About Me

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Split personality. Liking the arts, especially opera, and hockey and Los Toros. I know, I know THAT one is non pc currently. But I can't help it saw some in Spain and got hooked, but good. But on the other hand right now opera and hockey are in the forefront!


Saturday, July 30, 2011

And on the 7th day- quick hit AEROS

I am taking to the air to come back from a whirlwind  2 operas experience at Santa Fe, NM.
It will be GRISELDA
(which one you ask: Bononcini's, Scarlatti's Or Vivaldi's...it will be VIVALDI's)
Gian Carlo Menotti. composer
more after having seen/heard them.

So what else is new?

Flooding in Iowa.
Flooding in China.

Politics stink...as if you didn't know that already!
The less said the better IMO.

Commenters everywhere are letting fly with expletives deleted....
Just... balance the ins and outs.. so how hard is THAT?

Daily murder, mayhem - nothing IS new much anymore.
Tooo fed up with all that 'hot air' to blog about it!

Re-seeing The Met's Don Carlo On PBS...
my opinion has not changed much from when I posted on it here in January after seeing the Encore at the movies!
Maybe now I am a bit less enthusiastic about Roberto Alagna and bit more positive about Poplavskaia. 
Re Keenlyside I have the same feeling, although looking at a much smaller screen, the details of his tired face were less obvious than on the giant one at the movies.

Finished, too, some 'lite' summer reading fare.
Nothing to rant about..just fun entertainment in adventure and crime.
Some of those kind of novels that if you miss a page or two you have not missed much ...LOL.

The Peloponnese War still looms however ..... am eyeing it with much less fervor.
It sure is a manana kind of project :-). If ever - sigh!

From the AEROS front:
Aeros home opener and full schedule information is not here quite yet.
But  hockey fans listen up:
the following home game dates are
Saturday, October 15;
Saturday, October 29;
riday, November 18;
Friday, December 16 and
Friday, January 20.

Letters - lost in time?

After reading about  this I find it even more diffcult to accept that Snail Mail as we know it may soon be a thing of the past. Postoffices are being shuttered daily all across the USA. 
 David Gilmoure Blythe 1815-1865 "Postoffice"
 A ray of light, perhaps, returning to a bygone era when postoffices were a part of the general stores in small villages.  Seems the USPO wants to start a "new" trend re-inventing the PO in Store concept.

Monday, July 25, 2011

Too much....

I am unable to take it all in.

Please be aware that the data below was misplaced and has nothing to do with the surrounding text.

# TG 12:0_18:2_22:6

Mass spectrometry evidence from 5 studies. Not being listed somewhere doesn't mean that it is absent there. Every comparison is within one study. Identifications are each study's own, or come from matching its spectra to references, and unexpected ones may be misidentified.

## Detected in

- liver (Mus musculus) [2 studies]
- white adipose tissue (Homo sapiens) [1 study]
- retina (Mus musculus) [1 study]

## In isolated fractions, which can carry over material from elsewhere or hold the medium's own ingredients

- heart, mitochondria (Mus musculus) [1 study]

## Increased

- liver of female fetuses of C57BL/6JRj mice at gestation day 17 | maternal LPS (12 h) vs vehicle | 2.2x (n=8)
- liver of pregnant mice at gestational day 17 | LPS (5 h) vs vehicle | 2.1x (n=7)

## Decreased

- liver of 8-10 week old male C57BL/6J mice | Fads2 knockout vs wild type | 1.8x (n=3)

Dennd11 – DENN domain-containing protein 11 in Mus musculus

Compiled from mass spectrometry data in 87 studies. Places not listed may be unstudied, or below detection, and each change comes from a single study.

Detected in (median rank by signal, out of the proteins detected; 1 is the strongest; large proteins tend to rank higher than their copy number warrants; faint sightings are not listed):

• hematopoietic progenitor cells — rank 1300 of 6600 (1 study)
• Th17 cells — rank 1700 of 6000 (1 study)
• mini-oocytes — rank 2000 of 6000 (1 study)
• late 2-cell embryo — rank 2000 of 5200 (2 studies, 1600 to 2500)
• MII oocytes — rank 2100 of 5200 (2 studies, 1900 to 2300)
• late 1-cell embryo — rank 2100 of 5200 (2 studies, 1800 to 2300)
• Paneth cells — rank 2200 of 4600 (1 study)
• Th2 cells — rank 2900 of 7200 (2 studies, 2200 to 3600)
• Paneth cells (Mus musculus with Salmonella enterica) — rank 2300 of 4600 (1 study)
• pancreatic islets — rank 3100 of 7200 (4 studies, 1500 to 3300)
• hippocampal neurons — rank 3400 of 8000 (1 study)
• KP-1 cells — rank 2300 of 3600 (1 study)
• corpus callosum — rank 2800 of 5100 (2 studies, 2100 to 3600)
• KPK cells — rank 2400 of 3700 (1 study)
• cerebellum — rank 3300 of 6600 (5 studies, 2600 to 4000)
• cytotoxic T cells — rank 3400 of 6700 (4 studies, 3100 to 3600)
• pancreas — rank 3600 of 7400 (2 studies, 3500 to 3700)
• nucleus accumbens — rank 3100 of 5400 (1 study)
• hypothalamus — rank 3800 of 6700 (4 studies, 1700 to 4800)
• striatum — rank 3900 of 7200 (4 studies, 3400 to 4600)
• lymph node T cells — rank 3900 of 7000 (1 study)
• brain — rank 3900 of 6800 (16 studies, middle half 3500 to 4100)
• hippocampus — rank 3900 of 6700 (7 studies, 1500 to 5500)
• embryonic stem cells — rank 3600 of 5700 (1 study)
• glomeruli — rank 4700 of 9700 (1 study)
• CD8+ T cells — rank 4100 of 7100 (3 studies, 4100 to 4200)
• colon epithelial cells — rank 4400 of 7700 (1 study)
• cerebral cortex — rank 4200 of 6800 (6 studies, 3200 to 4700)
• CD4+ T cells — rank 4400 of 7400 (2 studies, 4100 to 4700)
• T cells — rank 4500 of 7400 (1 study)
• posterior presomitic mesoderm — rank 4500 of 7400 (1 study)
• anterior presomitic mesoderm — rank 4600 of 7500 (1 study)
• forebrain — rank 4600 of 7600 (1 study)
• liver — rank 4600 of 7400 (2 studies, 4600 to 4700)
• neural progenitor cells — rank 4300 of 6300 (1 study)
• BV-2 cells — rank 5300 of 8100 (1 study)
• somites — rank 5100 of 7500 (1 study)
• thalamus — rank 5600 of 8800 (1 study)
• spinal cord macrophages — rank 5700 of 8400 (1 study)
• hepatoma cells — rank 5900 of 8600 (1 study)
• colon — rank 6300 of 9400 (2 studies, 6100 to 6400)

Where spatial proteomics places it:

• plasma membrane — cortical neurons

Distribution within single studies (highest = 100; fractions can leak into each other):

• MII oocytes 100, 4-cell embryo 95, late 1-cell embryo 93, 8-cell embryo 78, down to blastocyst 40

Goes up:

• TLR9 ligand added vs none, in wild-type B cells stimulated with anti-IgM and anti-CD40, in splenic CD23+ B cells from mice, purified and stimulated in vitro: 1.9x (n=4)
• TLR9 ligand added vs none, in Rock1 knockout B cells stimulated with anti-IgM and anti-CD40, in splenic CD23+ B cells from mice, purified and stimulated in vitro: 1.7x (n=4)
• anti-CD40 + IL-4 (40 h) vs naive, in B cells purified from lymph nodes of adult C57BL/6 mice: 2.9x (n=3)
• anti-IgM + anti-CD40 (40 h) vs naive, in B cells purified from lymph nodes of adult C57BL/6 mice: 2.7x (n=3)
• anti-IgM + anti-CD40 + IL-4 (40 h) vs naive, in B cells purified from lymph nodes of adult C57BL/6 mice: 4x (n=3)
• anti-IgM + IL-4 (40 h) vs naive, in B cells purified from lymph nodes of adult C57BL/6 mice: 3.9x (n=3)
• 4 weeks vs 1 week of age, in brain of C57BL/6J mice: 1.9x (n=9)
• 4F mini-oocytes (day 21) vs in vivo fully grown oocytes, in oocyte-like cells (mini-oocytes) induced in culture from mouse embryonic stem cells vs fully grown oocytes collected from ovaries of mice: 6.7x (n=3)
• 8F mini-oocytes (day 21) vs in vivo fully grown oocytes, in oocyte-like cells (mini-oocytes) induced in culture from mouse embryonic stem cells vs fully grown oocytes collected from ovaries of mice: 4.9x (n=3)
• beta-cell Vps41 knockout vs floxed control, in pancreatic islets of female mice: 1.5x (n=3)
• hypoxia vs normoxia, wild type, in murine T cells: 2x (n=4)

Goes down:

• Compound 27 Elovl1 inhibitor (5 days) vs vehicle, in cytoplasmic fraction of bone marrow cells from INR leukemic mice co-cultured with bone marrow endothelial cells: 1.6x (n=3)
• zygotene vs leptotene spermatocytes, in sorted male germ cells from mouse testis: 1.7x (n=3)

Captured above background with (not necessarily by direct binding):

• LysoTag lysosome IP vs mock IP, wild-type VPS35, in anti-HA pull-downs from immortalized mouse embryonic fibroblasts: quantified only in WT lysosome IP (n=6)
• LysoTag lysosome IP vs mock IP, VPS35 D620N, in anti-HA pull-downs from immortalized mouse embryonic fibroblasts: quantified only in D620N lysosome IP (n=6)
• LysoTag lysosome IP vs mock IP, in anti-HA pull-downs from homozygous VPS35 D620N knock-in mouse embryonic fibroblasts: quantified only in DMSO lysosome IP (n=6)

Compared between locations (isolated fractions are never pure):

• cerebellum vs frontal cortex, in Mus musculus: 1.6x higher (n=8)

Murder, mayhem on book pages is perfectly acceptable.
In real life...it is so sad and infuriating, too.

What makes people flip out?
Being dissatisfied with politics,
disliking certain things,
disagreeing with some decisions...
sure, we've all been there one time or another.
But taking it to the extreme of killing?
Sure we've all dreamt taking on the mantle of Superman to assist in righting wrongs.

I seem to remember grand parents and parents predicting 'this world going to hell in a handbasket'
and they had been through tragedy and 'hellacious' times, already.
But it seems such feelings resurface every generation ...want it or not!

Gibbons "The History of the Decline and Fall of the Roman Empire" comes to mind...
as well as Shirer and others in that vein, about Byzanthium, Germany, and more recently America.
Read this for more.

Remember there was a monumental 'horse and sword' movie? "The Fall of the Roman Empire"
It wasn't a block buster success, and probably destroyed the film empire of Bronston!
But with an array of great actors like Guinness, Boyd, Ferrer, Quayle, Mason, Sharif, Loren, etc. and a well researched plot it was actually an above-average historical drama.
It tried to make sense of the political and other intrigues resulting in the decline and fall of Rome.
And I am sure you will recall other gloom and doom predictions in books and film and TV!
And so...let's get out our crystal balls.
That's as good as it gets anyway, methinks.

Saturday, July 23, 2011

Dance Dance Dance

Watch an innovative ballet  here and the beauty of lit lanterns over a city at flight.
 Just a few fun things on this HOT HOT HOT summer weekend.

Thursday, July 21, 2011

Overwhelmed, fascinated and a bit ......hmmm...

So Better Half and I went to the MFAH yesterday to feast FIRST on Titian and other Venetian Renaissance Painters.
That exhibit is small, well spaced and can be leisurely viewed in depth, thanks to timed ticket entry.
It is really rather pleasant to be able to stand and admire without hordes of visitors battling for space in front of these luminous masterpieces. And return for a revisit to the one or two that truly capture one's imagination or emotions.
Titian: Diana and Actaeon
There are the two large Diana paintings by Titian who headlines this show.
But there are also 13 drawings by Titian, Tintoretto, and Veronese and other Venetians, often used preparatory to the final work. There are also 10 masterpieces in oil  from the National Galleries of Scotland's collection of Venetian Renaissance works. The paintings includeTitian's Venus Rising from the Sea;
Lotto's The Virgin and Child with Saints Jerome, Peter, Francis
with pictorial hints about events (e.g St Francis pointing to stigmata as found on Christ body, the cutting of tree=the future cross of Christ);
Paris Bordone's Venetian women at their ToiletteVenetian Women at their Toilet;
Painting of an Unidentified Young Female as St AgathaPortrait of a Young Woman as Saint Agatha